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Part 2 – Eigenfunction Expansion (EFE) Analysis of Cylindrical and Sectorial Metasurfaces
  • Tom J. Smy ,
  • Shulabh Gupta
Tom J. Smy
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Shulabh Gupta
Carleton University

Corresponding Author:[email protected]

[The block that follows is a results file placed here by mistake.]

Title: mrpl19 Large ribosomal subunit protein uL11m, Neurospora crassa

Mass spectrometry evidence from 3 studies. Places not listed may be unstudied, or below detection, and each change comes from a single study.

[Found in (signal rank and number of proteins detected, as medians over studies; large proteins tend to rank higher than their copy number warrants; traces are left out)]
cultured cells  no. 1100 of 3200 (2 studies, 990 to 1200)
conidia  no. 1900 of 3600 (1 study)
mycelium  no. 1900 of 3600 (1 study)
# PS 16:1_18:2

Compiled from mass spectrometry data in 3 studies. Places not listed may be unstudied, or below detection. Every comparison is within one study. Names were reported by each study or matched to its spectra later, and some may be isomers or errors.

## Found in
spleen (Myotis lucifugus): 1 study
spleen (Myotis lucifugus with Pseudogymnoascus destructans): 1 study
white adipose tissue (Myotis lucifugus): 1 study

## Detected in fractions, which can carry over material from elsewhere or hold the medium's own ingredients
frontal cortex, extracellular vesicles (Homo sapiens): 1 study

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This paper presents a formulation of an eigenfunction expansion (EFE) technique for the analysis of multi-shell cylindrical metasurface configurations and tests the validity of zero thickness sheet models for simulating practical structures. The formulation homogenizes the metasurface, modeling the surface as a zero-thickness discontinuity characterized by surface susceptibilities and allows for the incorporation of Perfect Electric Conductor (PEC) cores and partial cylindrical surfaces (arcs/sectors). A primary advantage of the method is that it is a fully rigorous semi-analytical approach and is well suited for investigating the limits of the zero thickness sheet models model via the Generalized Sheet Transition Conditions (GSTCs). Comparison to full-wave simulations in commercial solvers show that, for a thin deep sub-wavelength unit cell, single shell arcs with increasing curvatures (up to at least half of a wavelength in radius) are accurately captured by the use of the model. The simulations also show that the edge diffraction off the finite length arcs are well modeled. This is an important result as it indicates that susceptibilities extracted from full-wave unit-cell simulations assuming a flat periodic infinite surface are appropriate for use in high curvature finite surfaces. A second set of simulations showed that the EFE predicted multi-shell field distributions accurately when compared to unit-cell based simulations. A final set of simulations for single and double shell configurations is used to demonstrate the limitations of the GSTC approach for unit cells of appreciable thickness. Using a relatively thick unit cell (?7% of the excitation wavelength) and two different extraction models (cell edge and center) comparison to full-wave simulation shows that for resonant structures errors in field prediction are present. This is a clear indication that the zero-thickness assumption will break down for thick cells for some surface configurations. This paper demonstrates some clear advantages of the EFE approach; it is fast, rigorous and can accommodate a large range of geometric structures.